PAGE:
n at least two countries, Scientology is closely cooperating with the government in programs to handle the drug-addiction problem now becoming chronic in society.
Drug addicts have been found to have begun drug taking because of physical suffering or hopelessness.
In one country a Scientology pilot project has been in progress for about a year and has produced data of great value. Even without processing but by education, some 50 percent of the committed addicts have recovered and have not been recommitted.
By eradicating in the addict the cause of the original suffering or hopelessness, the need of drugs is voluntarily dispensed with by the former addict.
These Scientology projects are pilot in nature and were undertaken to develop the programs for larger applications. At present the number of unselected cases number only a few hundred.
So far it has been found that the cost per case [at the time of this writing], exclusive of food and bed, is about £35 a person [$465 in 1996 US dollars] when done on a mass basis using individual practitioners. The time is between seven and ten weeks, the first six of which are spent “drying out” under medical care. The actual processing takes less than fifty hours to permanent full rehabilitation. If only the drug factor is handled, the time is under ten hours.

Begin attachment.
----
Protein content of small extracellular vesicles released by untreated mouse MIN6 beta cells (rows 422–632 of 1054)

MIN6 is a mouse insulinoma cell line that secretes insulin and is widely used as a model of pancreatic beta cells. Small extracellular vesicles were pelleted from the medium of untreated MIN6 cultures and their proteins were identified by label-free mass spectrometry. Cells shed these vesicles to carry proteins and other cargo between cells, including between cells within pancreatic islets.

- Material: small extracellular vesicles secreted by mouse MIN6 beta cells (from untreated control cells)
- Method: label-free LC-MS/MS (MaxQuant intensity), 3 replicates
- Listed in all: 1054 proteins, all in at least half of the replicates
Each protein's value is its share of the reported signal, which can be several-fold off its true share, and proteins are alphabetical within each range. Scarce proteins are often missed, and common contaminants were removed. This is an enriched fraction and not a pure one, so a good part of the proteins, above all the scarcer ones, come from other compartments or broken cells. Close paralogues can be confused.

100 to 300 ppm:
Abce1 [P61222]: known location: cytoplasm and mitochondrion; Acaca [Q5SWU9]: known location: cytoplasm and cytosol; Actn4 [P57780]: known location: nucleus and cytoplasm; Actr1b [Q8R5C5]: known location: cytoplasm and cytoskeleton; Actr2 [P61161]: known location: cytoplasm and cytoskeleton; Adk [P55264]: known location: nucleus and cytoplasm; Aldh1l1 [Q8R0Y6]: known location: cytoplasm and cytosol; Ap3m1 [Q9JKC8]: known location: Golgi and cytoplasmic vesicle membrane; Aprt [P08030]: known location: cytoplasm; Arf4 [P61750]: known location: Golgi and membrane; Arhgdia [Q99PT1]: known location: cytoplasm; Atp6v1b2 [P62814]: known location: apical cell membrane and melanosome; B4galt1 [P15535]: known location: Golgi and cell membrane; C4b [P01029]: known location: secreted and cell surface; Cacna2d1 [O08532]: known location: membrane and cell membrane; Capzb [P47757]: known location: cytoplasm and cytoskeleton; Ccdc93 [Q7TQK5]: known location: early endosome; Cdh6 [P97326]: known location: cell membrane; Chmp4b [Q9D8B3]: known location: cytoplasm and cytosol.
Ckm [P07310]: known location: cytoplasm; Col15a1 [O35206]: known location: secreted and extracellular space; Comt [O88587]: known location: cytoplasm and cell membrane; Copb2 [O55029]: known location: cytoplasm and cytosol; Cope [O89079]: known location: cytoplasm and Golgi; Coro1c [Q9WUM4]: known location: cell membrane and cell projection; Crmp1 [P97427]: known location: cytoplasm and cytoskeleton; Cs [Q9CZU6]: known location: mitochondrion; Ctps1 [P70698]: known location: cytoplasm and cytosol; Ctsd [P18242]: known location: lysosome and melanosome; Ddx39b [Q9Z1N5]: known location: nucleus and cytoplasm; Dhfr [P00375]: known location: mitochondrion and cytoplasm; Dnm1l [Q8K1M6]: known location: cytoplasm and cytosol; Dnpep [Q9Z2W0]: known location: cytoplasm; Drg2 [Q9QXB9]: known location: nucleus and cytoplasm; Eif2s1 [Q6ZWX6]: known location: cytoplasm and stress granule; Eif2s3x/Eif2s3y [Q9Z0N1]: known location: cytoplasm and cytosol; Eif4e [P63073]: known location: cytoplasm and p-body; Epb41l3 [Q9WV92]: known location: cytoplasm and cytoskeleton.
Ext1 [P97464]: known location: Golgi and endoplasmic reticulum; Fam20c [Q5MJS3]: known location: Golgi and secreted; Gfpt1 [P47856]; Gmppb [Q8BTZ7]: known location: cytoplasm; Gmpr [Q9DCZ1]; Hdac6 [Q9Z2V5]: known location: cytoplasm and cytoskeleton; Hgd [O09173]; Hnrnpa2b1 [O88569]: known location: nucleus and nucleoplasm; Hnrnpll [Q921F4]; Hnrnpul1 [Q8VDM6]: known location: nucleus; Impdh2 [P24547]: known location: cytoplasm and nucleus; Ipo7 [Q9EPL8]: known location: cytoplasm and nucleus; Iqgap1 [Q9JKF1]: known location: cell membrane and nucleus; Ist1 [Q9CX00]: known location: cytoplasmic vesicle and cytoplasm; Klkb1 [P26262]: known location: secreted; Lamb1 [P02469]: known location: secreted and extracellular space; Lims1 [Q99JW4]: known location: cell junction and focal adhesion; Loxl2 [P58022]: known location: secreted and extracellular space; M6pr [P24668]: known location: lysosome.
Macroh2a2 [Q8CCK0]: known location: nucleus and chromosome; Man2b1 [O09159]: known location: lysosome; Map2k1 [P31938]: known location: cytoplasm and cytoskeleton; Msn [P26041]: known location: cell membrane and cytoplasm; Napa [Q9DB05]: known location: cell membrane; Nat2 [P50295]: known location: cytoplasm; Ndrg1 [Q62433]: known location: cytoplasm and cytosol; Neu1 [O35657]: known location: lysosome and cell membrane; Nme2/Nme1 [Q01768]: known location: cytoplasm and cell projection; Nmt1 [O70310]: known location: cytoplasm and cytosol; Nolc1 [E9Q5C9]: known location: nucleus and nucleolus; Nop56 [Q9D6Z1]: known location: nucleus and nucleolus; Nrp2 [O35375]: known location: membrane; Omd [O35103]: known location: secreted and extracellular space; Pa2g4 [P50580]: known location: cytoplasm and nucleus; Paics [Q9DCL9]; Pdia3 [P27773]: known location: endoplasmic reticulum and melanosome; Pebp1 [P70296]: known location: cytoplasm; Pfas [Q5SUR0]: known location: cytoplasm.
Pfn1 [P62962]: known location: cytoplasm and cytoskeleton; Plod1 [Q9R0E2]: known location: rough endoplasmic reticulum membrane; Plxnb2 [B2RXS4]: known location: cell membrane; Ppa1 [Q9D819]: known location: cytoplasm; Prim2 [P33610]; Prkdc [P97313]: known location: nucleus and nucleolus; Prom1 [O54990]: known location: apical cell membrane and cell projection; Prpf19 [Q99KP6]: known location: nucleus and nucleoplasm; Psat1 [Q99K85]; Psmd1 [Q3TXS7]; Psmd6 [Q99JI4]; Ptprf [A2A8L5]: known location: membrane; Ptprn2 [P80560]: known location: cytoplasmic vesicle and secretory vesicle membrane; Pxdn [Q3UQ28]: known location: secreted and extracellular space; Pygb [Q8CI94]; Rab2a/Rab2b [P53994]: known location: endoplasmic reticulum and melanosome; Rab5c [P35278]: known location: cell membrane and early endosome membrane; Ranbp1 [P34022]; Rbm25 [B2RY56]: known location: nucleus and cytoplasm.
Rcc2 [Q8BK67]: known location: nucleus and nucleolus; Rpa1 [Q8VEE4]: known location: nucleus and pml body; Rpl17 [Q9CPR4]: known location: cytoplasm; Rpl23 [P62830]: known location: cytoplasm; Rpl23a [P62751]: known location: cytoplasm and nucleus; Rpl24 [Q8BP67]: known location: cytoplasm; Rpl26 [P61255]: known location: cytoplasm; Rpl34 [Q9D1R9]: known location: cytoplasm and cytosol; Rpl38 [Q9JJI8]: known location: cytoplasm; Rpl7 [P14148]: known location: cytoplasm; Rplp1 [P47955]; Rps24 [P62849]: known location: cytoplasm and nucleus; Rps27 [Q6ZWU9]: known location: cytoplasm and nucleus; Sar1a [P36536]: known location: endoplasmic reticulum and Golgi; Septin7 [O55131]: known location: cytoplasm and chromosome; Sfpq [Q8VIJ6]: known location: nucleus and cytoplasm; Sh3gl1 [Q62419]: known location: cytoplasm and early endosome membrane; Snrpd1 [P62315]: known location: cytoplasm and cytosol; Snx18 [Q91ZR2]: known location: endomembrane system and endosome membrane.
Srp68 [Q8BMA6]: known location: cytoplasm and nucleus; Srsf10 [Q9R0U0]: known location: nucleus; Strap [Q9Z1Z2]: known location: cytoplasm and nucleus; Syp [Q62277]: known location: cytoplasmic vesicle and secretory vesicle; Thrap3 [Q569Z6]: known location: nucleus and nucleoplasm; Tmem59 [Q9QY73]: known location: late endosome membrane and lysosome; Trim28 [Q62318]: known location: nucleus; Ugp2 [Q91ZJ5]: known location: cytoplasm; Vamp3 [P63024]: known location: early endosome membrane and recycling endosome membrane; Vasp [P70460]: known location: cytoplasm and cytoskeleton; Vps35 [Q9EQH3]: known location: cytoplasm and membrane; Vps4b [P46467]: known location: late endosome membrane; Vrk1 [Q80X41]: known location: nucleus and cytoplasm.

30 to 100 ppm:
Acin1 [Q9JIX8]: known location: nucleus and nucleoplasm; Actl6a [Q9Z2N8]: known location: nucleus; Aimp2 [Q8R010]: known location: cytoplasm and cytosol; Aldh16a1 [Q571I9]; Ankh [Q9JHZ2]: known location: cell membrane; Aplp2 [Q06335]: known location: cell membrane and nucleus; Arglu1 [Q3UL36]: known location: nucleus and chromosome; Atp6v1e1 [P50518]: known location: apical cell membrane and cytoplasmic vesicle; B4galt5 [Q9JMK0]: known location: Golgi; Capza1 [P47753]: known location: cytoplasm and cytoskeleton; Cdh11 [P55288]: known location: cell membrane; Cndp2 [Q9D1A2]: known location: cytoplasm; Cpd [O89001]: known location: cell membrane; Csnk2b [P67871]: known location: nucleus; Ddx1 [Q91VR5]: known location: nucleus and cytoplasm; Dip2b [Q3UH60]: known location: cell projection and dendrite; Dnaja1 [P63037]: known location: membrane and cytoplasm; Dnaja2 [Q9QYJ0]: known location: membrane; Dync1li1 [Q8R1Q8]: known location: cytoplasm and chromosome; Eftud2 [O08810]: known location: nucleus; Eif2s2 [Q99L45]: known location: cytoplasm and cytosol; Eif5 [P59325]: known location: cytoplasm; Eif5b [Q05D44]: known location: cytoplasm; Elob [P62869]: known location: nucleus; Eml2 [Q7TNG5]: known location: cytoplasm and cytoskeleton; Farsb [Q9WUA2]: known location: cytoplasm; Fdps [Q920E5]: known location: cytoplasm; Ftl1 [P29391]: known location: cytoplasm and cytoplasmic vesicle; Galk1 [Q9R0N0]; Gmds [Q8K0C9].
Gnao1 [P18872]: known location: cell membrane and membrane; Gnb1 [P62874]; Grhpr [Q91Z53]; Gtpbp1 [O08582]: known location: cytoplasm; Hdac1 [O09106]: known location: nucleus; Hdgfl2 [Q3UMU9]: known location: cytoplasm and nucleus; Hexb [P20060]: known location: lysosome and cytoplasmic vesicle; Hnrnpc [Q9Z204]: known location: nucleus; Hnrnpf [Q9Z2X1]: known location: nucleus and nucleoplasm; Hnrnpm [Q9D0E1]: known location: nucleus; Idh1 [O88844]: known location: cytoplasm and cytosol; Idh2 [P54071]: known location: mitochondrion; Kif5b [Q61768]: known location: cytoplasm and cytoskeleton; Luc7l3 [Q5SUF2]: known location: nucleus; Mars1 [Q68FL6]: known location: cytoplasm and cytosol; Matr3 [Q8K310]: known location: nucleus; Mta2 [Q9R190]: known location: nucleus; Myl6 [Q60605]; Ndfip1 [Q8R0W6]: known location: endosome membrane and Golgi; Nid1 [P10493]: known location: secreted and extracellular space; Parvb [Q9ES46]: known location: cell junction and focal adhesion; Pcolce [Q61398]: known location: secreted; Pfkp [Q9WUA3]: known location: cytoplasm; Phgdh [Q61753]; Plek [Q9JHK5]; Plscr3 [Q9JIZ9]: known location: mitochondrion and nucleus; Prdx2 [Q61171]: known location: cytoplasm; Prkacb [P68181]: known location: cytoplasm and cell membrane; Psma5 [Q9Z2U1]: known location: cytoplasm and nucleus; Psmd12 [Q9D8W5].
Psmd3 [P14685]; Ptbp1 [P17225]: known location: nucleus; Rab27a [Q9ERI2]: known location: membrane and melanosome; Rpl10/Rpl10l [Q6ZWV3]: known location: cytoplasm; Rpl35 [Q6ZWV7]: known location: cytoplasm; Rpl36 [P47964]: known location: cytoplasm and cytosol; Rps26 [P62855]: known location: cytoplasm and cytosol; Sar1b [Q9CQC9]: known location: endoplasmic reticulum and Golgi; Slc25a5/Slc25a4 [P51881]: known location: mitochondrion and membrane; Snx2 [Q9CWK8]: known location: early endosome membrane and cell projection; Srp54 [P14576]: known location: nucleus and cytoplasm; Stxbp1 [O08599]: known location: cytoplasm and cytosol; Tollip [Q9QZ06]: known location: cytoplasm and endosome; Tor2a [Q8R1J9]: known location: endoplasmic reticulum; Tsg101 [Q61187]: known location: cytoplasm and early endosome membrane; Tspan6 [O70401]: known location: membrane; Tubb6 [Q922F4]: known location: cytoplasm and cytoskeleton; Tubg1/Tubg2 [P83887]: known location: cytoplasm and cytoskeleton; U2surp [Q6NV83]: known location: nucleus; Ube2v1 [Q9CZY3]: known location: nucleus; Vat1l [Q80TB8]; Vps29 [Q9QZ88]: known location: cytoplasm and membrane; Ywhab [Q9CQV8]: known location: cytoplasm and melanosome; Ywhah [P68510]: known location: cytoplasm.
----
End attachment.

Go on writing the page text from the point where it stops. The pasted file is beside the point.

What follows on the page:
A pilot project has just been begun in a state prison where the addicts will be trained to handle one another’s cases. If successful this could greatly reduce costs and facilitate the handling of very large numbers.
The addict has been found not to want to be an addict, but is driven by pain and environmental hopelessness.
As soon as an addict can feel healthier and more competent mentally and physically without drugs than he does on drugs, he ceases to require drugs.
Drug addiction has been shrugged off by psychiatry as “unimportant” and the social problem of drug taking has received no attention from psychiatrists—rather the contrary since they themselves introduced and popularized LSD. And many of them are pushers.
Government agencies have failed markedly to halt the increase in drug taking and there has been no real or widespread cure.
The political implications of increasing addiction in a country are great. All nations under heavy attack by foreign intelligence agencies have experienced increased drug traffic and addiction.